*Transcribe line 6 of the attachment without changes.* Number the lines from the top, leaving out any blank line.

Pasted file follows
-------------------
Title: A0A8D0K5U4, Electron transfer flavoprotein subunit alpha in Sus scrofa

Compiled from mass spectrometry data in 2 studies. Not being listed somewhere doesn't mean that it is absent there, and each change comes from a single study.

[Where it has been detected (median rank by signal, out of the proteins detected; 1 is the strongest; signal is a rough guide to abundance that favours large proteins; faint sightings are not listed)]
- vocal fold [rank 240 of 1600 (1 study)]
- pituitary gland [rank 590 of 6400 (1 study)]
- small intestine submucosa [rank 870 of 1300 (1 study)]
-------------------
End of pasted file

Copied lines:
- small intestine submucosa [rank 870 of 1300 (1 study)]